New life growing in elementary school garden teaches kids the importance of food
Tuesday, Sept. 17, 2019
News 12 This Morning
AUGUSTA, Ga. (WRDW/WAGT) -- Students in Richmond County honored the lives lost last week on 9/11 by giving back. It's part of the county's farm-to-school program. They spent the morning working on growing winter vegetables in the gardens at their school.
Being inside on a warm and sunny day may be difficult for students, but kids at Bayvale Elementary were working hard for a purpose last week.
"I just love doing it and seeing kids out here having fun," said Robert Sims.
Sims is a Food Corps Service member working full-time at Bayvale Elm.
"When I first got here, a lot of the kids didn't want to try new foods. I like to grow different varieties of food like purple mustard greens, Asian cabbages." Sims explained.
Arielle Kremer is the Nutrition Serveses Coordinator for the Richmond County School System. She's helping oversee Sims and his project.
"Robert is able to get them into the gardens to help us make that connection between the classroom to the cafeteria," Kremer told News 12.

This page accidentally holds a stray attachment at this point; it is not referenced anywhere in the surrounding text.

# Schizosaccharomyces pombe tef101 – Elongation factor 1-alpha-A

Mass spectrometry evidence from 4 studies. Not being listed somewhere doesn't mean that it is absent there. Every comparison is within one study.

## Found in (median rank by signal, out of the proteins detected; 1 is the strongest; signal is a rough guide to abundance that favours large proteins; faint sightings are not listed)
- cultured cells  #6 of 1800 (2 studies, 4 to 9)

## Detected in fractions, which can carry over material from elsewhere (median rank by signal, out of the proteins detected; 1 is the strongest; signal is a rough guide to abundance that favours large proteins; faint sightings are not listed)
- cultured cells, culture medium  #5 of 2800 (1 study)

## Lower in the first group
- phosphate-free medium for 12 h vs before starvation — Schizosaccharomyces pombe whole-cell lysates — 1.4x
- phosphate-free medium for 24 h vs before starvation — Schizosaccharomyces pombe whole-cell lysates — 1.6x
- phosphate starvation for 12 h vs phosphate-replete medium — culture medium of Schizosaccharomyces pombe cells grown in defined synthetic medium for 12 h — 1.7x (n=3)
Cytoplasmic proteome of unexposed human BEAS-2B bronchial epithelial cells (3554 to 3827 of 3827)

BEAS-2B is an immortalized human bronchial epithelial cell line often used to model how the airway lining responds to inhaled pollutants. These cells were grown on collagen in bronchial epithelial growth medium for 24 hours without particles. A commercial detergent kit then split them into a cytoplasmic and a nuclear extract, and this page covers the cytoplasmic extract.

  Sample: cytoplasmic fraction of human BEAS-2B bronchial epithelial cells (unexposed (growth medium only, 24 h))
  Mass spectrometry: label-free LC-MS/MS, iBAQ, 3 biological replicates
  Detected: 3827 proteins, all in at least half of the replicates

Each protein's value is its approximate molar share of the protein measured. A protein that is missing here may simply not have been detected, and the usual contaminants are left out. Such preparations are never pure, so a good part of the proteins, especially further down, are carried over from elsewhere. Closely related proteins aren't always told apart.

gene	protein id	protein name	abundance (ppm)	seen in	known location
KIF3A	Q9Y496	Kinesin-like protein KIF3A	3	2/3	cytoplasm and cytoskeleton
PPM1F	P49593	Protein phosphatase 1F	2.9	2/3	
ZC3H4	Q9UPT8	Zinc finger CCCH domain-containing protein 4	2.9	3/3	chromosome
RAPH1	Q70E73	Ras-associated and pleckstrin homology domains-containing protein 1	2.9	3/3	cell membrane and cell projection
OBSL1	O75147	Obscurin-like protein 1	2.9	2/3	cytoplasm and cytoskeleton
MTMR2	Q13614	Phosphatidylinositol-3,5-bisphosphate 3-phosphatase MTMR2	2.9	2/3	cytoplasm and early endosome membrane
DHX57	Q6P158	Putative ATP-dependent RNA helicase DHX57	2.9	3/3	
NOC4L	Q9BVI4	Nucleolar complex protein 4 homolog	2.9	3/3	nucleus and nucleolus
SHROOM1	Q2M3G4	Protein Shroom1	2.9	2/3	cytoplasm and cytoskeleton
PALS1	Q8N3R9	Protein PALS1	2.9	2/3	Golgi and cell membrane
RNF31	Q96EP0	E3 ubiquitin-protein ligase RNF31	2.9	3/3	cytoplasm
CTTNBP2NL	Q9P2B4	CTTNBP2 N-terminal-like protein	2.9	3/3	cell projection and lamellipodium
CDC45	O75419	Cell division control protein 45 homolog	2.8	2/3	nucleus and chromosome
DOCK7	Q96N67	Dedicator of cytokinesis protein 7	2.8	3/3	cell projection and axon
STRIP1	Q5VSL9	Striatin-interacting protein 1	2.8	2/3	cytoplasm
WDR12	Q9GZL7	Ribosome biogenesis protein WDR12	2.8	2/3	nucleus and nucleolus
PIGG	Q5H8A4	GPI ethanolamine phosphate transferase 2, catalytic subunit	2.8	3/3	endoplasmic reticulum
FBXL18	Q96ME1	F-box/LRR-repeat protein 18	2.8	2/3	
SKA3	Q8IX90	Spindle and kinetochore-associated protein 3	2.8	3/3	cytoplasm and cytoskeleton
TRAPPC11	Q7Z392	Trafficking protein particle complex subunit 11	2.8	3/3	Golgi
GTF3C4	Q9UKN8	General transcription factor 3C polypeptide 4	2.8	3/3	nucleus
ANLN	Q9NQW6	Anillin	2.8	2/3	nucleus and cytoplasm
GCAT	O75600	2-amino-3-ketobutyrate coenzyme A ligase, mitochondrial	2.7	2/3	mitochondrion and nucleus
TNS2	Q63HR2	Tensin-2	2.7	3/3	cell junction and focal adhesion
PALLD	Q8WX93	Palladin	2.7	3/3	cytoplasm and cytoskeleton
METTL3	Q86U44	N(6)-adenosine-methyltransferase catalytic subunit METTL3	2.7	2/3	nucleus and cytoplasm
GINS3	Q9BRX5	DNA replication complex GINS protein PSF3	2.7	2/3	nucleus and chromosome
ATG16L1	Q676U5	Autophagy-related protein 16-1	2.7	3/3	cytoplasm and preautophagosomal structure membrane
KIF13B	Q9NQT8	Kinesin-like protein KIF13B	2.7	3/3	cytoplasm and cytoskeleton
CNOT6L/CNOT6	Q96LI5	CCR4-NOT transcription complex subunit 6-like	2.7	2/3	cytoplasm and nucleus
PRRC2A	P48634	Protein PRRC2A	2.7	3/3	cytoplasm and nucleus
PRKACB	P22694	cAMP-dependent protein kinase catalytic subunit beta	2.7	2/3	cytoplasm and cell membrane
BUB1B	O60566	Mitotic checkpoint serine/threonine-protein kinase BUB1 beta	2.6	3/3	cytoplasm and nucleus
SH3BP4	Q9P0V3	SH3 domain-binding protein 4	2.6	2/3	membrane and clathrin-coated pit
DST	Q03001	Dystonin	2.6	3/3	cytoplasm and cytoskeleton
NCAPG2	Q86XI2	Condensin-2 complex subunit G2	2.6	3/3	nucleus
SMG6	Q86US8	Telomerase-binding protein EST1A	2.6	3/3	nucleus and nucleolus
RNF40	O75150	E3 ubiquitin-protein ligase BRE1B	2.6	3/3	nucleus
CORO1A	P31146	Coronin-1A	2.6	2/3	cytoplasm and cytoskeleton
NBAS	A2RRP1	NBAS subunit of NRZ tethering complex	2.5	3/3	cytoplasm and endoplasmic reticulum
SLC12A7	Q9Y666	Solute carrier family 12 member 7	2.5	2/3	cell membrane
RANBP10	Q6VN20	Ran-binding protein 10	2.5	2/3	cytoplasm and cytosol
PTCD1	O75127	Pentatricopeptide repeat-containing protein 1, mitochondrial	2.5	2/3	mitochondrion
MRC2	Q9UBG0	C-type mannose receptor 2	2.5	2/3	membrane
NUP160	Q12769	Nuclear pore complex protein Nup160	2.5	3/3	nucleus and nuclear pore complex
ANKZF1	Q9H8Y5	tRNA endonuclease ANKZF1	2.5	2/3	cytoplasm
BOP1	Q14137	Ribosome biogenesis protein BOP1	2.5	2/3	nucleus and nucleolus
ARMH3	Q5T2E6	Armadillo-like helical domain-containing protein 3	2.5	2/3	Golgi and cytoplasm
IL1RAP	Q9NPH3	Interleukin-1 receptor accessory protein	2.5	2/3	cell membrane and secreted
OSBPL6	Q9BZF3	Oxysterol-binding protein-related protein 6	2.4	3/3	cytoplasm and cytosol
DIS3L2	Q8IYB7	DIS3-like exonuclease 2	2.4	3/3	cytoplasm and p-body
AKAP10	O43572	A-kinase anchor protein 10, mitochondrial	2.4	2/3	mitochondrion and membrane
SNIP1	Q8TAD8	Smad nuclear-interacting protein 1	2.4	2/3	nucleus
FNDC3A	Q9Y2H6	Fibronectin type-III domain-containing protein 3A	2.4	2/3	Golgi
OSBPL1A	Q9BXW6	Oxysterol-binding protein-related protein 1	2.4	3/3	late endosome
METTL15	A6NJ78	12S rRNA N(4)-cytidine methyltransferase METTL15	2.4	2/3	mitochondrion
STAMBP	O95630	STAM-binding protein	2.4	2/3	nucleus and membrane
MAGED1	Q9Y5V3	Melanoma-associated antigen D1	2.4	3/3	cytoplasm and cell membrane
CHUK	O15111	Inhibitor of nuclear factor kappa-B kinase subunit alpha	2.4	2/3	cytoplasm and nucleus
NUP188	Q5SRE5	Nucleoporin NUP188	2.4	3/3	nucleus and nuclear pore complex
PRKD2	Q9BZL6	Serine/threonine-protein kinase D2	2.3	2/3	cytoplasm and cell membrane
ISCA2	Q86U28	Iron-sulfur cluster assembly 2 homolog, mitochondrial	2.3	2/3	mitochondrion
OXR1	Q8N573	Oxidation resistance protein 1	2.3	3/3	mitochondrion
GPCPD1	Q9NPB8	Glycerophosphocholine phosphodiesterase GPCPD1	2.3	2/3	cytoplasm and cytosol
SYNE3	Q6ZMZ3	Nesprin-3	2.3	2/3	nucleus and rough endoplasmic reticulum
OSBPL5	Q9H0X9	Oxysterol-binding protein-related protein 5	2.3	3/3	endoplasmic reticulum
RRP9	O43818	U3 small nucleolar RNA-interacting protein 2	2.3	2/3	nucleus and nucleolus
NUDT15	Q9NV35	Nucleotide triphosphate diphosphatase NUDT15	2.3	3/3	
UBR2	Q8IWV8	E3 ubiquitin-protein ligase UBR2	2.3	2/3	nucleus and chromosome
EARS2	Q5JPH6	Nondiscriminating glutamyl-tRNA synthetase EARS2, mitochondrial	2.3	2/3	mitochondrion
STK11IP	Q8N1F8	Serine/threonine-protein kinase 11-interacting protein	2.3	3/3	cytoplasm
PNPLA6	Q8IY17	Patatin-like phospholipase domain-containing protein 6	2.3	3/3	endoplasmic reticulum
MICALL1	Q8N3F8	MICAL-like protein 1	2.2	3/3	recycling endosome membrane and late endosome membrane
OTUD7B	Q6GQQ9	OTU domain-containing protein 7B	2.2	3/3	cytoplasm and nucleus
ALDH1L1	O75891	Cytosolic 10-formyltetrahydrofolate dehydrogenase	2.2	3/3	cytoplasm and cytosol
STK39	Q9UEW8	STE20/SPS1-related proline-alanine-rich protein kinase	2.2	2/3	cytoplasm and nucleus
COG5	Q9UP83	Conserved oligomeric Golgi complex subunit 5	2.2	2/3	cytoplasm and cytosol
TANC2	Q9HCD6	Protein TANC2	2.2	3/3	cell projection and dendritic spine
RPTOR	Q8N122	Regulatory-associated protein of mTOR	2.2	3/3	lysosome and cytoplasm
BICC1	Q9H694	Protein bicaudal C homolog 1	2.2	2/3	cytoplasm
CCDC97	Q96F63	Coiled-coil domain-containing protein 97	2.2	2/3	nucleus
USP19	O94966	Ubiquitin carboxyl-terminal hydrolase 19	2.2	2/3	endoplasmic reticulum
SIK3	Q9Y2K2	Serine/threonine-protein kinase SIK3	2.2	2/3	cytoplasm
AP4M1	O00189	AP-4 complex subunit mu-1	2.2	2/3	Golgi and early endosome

Now, some of the kids are embracing new types of foods and flavors.
"The kids love it, and it's amazing to see how many of them are actually interested in tasting vegetables when they're involved in growing them."
At least half of schools across Richmond County have impressive gardens like Bayvale, and when the food is finished growing it goes directly to the school's cafeteria, and even the classroom.
"These kids that are involved in growing are much more likely to eat them later."
And on a day like Sept. 11th, when so many lives were lost, there's new life growing each day in these gardens.
"Which is why it's so important to build gardens, begin regrowth to remember that day and to incorporate that with our students."